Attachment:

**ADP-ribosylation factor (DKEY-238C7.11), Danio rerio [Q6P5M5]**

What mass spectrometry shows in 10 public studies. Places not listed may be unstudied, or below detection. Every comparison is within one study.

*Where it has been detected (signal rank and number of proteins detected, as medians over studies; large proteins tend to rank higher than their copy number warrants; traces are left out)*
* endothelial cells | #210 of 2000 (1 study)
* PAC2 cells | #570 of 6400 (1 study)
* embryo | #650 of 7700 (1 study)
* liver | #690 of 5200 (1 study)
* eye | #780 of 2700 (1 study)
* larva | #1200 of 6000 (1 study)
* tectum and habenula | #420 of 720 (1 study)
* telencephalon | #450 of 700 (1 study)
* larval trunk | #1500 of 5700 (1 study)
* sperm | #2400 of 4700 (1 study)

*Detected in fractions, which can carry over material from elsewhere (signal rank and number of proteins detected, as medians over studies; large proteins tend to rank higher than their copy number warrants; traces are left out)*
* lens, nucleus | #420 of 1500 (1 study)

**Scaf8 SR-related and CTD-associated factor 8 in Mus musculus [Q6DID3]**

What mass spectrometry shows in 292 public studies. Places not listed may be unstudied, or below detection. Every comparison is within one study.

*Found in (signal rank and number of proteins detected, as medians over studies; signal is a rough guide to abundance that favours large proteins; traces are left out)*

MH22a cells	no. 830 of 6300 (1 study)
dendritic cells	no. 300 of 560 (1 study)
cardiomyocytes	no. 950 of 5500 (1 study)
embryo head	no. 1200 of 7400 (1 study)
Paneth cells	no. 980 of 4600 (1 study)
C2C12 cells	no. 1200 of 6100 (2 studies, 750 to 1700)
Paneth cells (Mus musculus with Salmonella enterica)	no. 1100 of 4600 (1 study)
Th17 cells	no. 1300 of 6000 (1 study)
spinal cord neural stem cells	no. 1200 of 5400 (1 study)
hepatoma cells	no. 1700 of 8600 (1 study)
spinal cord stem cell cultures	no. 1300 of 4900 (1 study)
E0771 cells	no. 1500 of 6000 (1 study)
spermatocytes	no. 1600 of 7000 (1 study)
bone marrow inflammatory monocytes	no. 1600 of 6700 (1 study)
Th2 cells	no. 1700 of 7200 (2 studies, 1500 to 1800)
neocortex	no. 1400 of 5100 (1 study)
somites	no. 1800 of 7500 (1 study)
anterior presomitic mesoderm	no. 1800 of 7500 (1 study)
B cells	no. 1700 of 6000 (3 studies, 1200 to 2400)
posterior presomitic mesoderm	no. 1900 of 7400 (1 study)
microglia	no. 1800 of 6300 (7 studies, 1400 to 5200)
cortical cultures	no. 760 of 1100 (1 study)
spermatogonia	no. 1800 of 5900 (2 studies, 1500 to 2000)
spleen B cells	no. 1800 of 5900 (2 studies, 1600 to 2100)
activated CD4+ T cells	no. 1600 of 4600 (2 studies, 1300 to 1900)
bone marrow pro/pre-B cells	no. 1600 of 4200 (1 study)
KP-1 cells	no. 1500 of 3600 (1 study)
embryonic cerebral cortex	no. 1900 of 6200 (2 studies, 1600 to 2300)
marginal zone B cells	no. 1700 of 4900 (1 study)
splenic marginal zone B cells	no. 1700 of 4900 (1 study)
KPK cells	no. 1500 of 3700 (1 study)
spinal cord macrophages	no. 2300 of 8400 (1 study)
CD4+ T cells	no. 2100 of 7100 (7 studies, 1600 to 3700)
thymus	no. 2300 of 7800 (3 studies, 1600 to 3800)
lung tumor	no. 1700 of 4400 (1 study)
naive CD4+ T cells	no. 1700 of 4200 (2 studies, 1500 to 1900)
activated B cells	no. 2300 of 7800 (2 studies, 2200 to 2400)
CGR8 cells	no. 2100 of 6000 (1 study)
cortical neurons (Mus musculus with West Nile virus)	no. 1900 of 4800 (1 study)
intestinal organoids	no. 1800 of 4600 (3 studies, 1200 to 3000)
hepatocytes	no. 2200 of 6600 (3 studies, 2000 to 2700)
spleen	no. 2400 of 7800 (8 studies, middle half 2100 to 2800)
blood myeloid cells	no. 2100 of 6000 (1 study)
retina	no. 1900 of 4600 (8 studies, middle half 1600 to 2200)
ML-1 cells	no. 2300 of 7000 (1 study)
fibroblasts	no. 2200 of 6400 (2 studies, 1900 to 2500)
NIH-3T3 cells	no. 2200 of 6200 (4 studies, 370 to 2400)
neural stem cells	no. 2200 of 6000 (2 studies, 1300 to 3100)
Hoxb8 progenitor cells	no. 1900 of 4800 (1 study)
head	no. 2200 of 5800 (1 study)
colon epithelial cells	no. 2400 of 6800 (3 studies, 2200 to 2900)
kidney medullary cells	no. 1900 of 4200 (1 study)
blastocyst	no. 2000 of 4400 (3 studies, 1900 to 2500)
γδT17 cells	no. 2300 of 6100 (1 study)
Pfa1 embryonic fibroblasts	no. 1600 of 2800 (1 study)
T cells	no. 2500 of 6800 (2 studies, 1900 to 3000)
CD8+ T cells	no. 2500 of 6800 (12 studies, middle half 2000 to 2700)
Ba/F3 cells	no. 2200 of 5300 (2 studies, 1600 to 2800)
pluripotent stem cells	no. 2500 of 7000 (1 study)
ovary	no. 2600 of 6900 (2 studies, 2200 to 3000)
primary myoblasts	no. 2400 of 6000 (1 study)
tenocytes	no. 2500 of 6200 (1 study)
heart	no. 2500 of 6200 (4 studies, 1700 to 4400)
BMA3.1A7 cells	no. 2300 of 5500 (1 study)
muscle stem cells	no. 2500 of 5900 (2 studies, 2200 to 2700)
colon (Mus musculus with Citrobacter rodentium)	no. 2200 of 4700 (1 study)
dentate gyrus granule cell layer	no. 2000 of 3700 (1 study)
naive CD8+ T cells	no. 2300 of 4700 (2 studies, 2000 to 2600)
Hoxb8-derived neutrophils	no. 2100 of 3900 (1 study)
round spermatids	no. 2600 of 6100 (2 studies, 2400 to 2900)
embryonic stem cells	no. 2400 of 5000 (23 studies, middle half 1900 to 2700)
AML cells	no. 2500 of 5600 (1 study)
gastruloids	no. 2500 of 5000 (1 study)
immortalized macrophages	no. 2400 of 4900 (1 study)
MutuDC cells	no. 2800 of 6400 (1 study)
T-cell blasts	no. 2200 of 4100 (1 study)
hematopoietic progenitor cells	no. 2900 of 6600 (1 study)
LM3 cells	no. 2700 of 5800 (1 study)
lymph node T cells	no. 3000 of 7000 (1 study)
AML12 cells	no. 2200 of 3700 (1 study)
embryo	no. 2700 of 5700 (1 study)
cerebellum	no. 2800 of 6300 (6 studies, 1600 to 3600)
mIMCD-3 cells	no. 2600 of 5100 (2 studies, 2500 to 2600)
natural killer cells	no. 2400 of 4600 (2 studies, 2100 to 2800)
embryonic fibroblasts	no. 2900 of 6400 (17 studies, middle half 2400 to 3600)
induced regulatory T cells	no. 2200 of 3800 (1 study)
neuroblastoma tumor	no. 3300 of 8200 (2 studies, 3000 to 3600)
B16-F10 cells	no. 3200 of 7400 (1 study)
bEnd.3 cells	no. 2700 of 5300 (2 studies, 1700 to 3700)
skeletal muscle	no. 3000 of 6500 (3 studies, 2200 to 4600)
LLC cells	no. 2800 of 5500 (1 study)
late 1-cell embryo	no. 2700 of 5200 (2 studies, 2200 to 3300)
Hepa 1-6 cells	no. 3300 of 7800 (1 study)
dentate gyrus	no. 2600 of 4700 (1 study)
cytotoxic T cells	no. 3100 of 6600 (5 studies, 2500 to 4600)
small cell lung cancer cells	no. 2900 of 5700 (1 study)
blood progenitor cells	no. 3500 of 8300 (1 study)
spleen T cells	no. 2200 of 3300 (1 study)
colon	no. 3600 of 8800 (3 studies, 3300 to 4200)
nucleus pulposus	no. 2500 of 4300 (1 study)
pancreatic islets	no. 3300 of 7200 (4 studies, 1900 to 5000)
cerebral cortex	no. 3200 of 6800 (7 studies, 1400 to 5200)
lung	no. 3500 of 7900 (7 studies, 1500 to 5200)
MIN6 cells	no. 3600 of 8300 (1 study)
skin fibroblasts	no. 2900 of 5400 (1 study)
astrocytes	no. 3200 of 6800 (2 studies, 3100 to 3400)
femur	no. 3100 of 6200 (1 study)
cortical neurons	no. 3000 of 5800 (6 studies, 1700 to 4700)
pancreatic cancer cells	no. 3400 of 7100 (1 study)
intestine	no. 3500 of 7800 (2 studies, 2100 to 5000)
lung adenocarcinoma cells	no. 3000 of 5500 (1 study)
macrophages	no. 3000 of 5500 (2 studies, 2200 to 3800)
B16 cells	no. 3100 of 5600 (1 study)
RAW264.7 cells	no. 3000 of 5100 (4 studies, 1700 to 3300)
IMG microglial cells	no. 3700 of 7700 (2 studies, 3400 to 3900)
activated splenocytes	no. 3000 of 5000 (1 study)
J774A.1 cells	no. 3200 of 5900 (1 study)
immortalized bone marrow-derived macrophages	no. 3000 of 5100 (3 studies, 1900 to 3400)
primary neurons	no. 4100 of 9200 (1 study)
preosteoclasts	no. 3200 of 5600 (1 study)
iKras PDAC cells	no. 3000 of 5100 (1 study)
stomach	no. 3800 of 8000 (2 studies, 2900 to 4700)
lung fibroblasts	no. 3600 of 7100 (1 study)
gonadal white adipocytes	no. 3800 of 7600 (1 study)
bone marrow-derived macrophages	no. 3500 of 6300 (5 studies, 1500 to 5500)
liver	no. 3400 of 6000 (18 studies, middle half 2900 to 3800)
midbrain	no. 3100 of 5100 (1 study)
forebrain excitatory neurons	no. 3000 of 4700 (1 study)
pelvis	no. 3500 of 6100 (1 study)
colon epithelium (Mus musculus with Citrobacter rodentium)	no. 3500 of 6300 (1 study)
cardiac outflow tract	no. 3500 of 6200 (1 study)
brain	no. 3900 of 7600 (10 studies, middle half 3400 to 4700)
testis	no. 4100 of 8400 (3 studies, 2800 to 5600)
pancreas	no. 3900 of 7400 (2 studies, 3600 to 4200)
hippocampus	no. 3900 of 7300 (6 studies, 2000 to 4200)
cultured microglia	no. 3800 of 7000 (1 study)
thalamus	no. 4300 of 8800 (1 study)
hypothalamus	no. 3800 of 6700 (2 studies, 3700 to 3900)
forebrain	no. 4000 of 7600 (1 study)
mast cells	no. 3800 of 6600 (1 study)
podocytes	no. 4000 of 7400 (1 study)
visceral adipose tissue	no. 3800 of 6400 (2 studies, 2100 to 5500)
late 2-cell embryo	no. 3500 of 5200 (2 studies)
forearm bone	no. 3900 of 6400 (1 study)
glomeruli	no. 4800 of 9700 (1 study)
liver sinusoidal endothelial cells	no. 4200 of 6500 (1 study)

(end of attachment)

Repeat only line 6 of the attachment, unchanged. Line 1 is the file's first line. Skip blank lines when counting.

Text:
* embryo | #650 of 7700 (1 study)